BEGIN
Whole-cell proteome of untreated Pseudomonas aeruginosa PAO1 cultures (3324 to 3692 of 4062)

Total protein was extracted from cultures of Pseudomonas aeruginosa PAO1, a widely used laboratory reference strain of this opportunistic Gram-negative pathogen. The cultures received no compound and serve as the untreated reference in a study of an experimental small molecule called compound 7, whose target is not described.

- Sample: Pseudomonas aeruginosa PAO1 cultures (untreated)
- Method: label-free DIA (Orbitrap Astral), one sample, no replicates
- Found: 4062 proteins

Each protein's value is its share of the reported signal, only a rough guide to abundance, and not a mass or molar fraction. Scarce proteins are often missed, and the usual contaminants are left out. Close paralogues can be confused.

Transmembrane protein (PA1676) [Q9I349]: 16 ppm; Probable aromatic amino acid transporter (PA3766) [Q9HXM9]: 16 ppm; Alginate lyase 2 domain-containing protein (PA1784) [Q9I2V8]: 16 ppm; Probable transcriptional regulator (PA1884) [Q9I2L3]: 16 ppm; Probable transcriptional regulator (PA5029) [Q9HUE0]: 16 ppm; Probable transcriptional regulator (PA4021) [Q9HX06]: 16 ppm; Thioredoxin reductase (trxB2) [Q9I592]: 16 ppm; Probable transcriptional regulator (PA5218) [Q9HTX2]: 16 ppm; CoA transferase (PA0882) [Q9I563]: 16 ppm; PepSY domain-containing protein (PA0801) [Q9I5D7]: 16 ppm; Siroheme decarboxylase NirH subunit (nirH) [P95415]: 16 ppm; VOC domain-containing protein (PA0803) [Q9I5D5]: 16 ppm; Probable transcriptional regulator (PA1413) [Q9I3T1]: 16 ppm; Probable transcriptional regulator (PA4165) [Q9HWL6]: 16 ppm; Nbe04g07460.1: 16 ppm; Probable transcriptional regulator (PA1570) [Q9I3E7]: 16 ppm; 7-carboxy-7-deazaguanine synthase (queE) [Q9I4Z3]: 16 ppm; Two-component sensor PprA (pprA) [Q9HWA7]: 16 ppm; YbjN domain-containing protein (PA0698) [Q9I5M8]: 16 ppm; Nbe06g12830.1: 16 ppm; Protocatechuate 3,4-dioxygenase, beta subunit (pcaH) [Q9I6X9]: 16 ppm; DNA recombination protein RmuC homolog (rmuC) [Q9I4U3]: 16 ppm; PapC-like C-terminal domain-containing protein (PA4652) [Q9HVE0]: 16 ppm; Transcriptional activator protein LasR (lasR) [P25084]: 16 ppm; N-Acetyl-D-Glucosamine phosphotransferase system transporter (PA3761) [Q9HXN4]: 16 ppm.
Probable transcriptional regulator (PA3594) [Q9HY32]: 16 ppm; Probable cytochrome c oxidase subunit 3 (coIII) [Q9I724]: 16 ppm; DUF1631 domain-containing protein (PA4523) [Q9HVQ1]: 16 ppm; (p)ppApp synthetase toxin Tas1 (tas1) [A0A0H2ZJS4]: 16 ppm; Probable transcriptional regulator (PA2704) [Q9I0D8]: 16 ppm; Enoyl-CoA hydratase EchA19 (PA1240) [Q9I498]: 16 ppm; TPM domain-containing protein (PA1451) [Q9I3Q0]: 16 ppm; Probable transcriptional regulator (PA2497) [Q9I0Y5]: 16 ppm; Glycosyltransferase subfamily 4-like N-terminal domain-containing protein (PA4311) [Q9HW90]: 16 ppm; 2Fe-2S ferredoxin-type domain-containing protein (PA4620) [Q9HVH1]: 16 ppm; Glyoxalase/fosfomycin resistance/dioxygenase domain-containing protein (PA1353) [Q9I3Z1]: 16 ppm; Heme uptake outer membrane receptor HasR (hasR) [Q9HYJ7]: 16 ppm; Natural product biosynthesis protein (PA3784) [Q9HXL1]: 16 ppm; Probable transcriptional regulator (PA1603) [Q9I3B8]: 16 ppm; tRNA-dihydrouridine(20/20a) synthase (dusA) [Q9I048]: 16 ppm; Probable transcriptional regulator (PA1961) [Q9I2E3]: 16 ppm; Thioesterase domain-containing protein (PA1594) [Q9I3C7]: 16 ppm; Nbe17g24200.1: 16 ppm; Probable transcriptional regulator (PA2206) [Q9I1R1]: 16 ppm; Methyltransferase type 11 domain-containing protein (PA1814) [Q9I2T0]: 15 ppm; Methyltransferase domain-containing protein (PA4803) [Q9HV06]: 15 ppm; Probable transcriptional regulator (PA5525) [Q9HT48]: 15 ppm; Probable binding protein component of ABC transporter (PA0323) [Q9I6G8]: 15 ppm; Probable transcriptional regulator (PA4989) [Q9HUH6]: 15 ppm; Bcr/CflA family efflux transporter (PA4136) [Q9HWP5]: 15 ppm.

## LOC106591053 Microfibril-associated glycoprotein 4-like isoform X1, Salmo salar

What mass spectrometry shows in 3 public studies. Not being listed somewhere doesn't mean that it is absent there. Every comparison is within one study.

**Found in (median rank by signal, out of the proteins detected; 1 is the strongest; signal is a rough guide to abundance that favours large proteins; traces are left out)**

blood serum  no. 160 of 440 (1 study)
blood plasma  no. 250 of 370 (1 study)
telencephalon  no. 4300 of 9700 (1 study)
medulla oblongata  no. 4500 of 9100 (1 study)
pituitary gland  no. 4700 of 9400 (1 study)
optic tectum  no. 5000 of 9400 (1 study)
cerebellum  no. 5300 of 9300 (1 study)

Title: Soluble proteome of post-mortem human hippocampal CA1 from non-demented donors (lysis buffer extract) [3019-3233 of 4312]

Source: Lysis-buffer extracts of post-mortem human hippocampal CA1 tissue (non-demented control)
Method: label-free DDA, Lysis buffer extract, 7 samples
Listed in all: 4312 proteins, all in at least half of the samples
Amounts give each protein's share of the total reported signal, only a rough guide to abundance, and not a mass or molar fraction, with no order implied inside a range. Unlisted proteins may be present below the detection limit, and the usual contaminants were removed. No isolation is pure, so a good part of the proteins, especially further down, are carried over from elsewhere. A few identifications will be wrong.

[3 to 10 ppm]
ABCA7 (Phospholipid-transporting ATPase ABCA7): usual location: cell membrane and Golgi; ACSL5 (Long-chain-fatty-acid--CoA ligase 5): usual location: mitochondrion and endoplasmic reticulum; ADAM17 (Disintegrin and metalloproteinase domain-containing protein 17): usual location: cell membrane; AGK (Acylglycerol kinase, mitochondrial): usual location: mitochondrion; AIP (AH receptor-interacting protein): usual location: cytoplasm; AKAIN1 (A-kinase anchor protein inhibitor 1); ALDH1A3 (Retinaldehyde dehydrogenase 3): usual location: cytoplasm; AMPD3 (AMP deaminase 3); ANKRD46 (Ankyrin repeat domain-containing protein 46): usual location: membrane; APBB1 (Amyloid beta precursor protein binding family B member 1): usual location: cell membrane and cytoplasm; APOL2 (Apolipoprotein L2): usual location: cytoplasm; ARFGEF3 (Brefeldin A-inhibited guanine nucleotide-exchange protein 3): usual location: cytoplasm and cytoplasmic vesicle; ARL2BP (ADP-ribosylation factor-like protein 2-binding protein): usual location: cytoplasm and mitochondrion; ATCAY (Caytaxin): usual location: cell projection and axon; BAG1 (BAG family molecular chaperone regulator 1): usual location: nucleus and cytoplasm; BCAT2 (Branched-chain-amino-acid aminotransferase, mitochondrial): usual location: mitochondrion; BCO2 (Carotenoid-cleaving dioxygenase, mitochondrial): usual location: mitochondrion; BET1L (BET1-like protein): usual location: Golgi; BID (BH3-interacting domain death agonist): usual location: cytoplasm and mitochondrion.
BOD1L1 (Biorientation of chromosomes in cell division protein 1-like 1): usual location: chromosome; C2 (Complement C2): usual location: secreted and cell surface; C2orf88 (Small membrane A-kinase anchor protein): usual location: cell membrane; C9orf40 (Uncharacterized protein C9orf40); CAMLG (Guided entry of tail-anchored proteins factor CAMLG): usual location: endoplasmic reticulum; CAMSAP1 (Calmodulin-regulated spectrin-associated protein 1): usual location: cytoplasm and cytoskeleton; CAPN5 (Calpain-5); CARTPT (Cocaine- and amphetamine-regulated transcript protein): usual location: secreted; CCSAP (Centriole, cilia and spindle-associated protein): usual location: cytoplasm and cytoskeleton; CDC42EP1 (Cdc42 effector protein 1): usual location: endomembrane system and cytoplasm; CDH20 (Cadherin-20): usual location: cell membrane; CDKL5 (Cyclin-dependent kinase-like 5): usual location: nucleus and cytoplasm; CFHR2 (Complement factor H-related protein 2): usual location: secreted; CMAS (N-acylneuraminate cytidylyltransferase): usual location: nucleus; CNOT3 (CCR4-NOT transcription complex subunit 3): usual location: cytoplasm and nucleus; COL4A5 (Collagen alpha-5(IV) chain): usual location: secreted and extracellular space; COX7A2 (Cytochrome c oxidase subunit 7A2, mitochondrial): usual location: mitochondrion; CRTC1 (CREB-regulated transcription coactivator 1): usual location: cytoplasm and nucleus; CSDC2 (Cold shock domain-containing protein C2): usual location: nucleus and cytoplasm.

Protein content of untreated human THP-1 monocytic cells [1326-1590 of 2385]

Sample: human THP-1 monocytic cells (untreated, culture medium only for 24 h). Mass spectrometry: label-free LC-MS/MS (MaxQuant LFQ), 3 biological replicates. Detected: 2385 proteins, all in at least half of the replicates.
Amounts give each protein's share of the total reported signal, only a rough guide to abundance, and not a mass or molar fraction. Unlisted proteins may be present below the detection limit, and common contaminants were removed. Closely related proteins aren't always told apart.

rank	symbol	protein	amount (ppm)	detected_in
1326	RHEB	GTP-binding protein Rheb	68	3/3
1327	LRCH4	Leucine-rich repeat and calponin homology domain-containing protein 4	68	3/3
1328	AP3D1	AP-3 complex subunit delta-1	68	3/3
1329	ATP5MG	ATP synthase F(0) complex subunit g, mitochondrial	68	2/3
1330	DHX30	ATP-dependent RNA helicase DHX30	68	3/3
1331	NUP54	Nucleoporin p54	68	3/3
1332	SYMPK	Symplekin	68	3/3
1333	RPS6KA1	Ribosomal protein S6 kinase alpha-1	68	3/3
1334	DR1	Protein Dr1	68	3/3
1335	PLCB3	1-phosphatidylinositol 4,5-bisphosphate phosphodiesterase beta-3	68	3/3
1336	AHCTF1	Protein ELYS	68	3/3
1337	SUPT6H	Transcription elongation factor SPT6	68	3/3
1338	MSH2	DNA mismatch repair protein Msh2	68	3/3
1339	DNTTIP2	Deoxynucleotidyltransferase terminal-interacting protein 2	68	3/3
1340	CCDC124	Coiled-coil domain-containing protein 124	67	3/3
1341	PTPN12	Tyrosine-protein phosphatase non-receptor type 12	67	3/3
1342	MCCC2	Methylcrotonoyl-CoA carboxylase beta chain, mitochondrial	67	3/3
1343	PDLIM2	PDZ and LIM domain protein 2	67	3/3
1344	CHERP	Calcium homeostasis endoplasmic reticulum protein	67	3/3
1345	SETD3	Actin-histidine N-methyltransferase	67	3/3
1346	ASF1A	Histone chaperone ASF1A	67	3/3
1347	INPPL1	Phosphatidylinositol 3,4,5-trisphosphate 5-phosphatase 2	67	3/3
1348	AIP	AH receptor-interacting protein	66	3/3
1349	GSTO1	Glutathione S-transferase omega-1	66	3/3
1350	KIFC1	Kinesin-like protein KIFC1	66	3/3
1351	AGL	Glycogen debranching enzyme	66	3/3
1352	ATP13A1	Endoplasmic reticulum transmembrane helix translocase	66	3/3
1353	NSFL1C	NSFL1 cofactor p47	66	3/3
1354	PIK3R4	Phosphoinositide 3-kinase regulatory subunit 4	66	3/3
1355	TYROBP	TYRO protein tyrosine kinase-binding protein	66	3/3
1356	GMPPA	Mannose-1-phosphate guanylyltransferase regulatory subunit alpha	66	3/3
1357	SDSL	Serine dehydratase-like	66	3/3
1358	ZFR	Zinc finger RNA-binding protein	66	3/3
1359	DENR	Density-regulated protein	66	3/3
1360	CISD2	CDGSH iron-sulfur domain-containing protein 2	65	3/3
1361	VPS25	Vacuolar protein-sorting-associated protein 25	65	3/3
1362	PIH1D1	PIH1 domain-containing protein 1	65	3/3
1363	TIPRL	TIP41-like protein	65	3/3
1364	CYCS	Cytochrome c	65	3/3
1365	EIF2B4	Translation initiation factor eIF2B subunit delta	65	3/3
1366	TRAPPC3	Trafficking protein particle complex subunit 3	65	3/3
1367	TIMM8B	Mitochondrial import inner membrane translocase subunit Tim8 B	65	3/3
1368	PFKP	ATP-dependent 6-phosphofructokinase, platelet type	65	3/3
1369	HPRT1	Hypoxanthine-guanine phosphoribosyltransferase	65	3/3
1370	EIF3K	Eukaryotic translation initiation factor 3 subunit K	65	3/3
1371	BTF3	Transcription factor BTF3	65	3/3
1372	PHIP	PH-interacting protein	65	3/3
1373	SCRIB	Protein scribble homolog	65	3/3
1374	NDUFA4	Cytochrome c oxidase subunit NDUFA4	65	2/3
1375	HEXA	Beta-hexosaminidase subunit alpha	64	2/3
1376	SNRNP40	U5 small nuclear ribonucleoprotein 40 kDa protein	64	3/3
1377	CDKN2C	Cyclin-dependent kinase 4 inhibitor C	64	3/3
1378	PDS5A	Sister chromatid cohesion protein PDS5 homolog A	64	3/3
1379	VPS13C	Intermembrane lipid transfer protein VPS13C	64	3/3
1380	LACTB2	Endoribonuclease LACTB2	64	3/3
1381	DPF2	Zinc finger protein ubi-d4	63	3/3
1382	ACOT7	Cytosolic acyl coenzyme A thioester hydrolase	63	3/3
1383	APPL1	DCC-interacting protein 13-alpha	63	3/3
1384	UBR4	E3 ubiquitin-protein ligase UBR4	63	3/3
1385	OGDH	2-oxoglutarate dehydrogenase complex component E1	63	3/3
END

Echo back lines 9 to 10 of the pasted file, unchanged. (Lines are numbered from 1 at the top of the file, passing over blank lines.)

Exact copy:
## LOC106591053 Microfibril-associated glycoprotein 4-like isoform X1, Salmo salar

What mass spectrometry shows in 3 public studies. Not being listed somewhere doesn't mean that it is absent there. Every comparison is within one study.